Mine does 5.4cfm at 90psi and 6.3 cfm at 40psi (which is what my spray gun requires). And I just checked, its actually a 10 gallon tank not 11. But I am seeing plenty of used air tanks only with old air compressors removed off of them. So I can get around a 30 gal tank to up the capacity for probably only like 50-80 bucks, which I am guessing 40 gal capacity is more than enough to get it shot without the compressor running constantly, or me waiting for it to fill every 3 minutes.
Chandler is correct, two tanks gives you a longer run time and a single compressor motor a longer run time. You would need to add a second compressor in parallel to what you have for a higher rated flow and quicker refill. You could "T" two systems together and run a single hose to tool. That would theoretically cut compressor run time in half, with two identical systems.

This looks like a knock off a brand California air tools compressor I have installed at work. If decibel rating is accurate it could be quieter than what you have. Unless you have this already.

https://www.harborfreight.com/air-tools-compressors/air-compressors-tanks/air-compressors/10-gallon-175-psi-ultra-quiet-horizontal-shopauto-air-compressor-57328.html

This is how I would connect two compressors. I saw a few videos where guys removed "Air relief valves", as it was a convenient threaded connection. PLEASE DON'T REMOVE AN OVER PRESSURE OR POP OFF VALVE. That's what keeps a tank from exploding and turning into shrapnel if there is a failure and pump doesn't turn off.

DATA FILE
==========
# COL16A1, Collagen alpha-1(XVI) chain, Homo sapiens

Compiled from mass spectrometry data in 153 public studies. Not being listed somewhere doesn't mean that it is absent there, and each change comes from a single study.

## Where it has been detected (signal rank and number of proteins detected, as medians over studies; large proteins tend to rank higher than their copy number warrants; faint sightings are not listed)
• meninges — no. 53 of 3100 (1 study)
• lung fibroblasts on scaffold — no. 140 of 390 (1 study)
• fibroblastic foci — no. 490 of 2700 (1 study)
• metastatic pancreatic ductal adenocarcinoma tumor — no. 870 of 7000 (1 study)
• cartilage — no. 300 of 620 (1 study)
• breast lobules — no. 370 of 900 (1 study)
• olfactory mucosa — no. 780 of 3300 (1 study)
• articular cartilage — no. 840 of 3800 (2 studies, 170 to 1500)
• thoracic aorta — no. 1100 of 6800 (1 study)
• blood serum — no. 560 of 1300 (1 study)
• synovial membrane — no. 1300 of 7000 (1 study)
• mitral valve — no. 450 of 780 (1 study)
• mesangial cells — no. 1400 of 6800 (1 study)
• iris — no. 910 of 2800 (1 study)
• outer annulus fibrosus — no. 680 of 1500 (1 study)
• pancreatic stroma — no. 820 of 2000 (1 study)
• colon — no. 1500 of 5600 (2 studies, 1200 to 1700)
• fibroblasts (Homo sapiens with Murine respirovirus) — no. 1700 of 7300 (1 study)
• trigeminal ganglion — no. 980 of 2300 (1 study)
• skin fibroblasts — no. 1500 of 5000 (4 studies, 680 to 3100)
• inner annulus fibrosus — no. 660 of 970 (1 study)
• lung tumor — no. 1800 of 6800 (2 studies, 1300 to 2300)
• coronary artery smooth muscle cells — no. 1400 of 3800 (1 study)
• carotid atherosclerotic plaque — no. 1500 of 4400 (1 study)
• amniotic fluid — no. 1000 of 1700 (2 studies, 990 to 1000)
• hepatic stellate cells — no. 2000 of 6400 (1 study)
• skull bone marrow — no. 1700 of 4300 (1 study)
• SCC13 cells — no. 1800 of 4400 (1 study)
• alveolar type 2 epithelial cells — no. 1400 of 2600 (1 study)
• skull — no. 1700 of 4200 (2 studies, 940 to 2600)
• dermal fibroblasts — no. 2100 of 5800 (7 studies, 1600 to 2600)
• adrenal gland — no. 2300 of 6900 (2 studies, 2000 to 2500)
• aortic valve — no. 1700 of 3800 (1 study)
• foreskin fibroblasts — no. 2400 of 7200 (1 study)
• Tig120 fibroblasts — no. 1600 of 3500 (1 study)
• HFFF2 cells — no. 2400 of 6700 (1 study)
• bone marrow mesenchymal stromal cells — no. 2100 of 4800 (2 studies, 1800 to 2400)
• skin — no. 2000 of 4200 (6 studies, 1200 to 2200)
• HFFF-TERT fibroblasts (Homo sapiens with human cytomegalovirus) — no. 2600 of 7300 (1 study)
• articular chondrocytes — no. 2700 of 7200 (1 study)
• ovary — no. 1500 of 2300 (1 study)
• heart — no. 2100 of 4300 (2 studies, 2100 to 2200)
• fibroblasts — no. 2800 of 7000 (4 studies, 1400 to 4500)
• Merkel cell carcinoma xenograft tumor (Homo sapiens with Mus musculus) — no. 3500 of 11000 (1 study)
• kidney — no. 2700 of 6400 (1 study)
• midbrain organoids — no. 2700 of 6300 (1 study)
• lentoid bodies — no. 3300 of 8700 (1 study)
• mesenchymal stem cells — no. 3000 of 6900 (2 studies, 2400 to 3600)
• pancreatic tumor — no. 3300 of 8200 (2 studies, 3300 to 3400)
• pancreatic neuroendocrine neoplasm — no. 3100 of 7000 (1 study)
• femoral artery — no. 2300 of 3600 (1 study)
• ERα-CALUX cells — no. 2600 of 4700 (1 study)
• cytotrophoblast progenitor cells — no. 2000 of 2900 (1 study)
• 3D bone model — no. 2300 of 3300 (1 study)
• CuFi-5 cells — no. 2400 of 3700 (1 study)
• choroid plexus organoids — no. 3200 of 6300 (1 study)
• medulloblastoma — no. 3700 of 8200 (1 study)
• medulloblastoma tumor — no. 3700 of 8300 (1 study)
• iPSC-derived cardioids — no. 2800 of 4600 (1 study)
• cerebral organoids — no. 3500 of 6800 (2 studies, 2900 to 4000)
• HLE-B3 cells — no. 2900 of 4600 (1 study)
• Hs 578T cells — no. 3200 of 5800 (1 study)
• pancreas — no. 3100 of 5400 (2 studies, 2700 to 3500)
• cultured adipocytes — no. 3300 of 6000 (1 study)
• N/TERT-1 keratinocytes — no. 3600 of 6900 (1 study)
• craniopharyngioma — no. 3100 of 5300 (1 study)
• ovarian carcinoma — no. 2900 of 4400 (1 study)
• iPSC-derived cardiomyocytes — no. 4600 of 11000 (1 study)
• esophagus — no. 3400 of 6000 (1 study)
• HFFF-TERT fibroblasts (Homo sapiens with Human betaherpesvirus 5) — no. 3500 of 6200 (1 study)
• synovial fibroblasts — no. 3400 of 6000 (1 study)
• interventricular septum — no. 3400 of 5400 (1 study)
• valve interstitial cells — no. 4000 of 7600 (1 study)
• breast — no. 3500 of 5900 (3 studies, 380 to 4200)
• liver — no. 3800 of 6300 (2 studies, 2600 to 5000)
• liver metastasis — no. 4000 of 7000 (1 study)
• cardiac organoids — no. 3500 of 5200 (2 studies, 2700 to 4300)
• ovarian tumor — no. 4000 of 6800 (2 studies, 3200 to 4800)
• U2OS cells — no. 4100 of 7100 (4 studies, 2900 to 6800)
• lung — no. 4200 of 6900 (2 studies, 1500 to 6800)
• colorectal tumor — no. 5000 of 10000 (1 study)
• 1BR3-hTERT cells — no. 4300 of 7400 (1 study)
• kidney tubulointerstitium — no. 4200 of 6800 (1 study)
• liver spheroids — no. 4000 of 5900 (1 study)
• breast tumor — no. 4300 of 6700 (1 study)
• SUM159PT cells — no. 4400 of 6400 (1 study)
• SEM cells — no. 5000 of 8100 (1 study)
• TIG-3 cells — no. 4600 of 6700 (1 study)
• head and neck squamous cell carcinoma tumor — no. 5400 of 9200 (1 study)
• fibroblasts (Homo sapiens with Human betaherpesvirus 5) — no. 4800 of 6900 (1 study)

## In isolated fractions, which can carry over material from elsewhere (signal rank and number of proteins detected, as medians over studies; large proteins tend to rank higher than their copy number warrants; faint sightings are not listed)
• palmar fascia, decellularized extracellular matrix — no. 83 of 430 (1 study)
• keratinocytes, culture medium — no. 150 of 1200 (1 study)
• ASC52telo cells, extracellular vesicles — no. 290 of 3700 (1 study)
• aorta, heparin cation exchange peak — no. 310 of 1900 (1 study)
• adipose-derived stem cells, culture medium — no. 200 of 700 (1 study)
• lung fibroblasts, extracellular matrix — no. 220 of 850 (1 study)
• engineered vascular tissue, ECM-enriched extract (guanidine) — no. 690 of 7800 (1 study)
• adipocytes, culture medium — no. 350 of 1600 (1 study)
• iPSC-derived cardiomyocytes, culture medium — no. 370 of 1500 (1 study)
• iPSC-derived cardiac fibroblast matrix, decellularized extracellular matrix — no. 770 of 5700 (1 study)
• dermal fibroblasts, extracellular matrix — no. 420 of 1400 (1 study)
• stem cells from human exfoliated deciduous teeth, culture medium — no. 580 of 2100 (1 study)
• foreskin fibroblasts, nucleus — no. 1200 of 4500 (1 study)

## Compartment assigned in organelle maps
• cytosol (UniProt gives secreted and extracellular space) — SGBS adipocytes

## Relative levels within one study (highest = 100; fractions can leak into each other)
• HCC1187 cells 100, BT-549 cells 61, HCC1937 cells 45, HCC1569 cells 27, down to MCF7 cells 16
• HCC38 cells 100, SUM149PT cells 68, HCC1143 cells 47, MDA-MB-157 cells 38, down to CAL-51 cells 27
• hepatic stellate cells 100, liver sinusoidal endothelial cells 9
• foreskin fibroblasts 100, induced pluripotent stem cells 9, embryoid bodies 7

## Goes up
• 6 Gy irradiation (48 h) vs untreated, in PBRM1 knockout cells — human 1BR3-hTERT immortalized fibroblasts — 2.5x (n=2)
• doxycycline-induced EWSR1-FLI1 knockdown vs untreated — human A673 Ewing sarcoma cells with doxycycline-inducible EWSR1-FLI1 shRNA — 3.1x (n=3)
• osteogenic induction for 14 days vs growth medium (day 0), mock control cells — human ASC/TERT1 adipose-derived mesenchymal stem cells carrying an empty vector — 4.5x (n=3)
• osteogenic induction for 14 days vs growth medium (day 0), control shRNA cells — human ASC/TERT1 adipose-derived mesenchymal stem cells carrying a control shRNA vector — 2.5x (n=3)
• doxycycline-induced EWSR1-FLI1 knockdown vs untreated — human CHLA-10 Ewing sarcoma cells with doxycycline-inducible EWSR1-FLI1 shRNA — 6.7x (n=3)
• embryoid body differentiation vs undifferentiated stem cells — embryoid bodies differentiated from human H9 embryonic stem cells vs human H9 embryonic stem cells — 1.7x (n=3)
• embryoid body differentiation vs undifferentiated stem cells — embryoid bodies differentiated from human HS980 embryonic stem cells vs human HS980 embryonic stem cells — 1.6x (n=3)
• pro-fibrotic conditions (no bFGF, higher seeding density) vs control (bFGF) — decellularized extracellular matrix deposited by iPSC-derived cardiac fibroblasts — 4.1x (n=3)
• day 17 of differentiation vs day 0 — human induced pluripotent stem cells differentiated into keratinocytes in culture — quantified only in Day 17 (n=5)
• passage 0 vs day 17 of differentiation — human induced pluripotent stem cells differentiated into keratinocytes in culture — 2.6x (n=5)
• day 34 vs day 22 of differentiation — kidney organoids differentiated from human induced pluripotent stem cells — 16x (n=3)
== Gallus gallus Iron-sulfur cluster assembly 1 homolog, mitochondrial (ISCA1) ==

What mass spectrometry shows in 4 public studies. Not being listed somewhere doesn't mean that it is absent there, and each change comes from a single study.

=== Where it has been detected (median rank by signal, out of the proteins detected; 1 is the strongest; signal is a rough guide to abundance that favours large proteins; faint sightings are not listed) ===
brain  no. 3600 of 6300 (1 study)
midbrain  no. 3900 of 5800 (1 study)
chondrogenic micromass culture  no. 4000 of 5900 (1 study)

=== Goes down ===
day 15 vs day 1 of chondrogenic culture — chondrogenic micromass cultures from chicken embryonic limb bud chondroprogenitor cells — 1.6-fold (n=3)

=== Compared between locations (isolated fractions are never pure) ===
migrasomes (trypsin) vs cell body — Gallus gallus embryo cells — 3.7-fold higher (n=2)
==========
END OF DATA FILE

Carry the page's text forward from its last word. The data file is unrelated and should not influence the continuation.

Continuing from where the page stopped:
⚠️ Last edited by Christopher_55934 on UTC; edited 1 time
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Have you considered building a sound box?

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Ray8 wrote:
Have you considered building a sound box?

I have seen this and forgot about it. I might do this. And I have the older central pneumatic 10 gal compressor from harbor freight. More inclined to get a large additional tank only and build a sound box for the compressor itself.. than to buy a second compressor, unless I find a larger one for cheap used on CL. Mainly because my garage electrical is limited in amps and getting the breaker flipped when I trip it is a real PIA.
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Tried an extra tank many years ago. Can't remember the issues, but it ended up in a rust pile at my shop.

Also quick-built a box with a few holes out of 2" foam and adhesive from Home Depot. Similar compressor ran for 5 years of daily use before the motor burned out. Lifts off easily to drain the tank, etc.
⬆️    About 1 year elapsed    ⬇️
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Hello All! Recently finished painting my 77 rally project and a friends 50 special. I am only a mere hobbyist and not anywhere close to a professional, however I wanted to share some pictures in case anyone wanted to take on the task. Remember, it's just paint! This was probably my 6-7th Vespa I painted. I usually utilize the standard gun with a compressor, however after research and other purposes I could use it for, I went with a turbine system. These systems are compact, utilize same techniques/paint/products but have a small footprint and easy set up. The mini mite I have is about the size of two shoeboxes stacked and sounds like a vacuum! I also went with the 3m PPS system for ease of spraying that easily adapts to the included gun.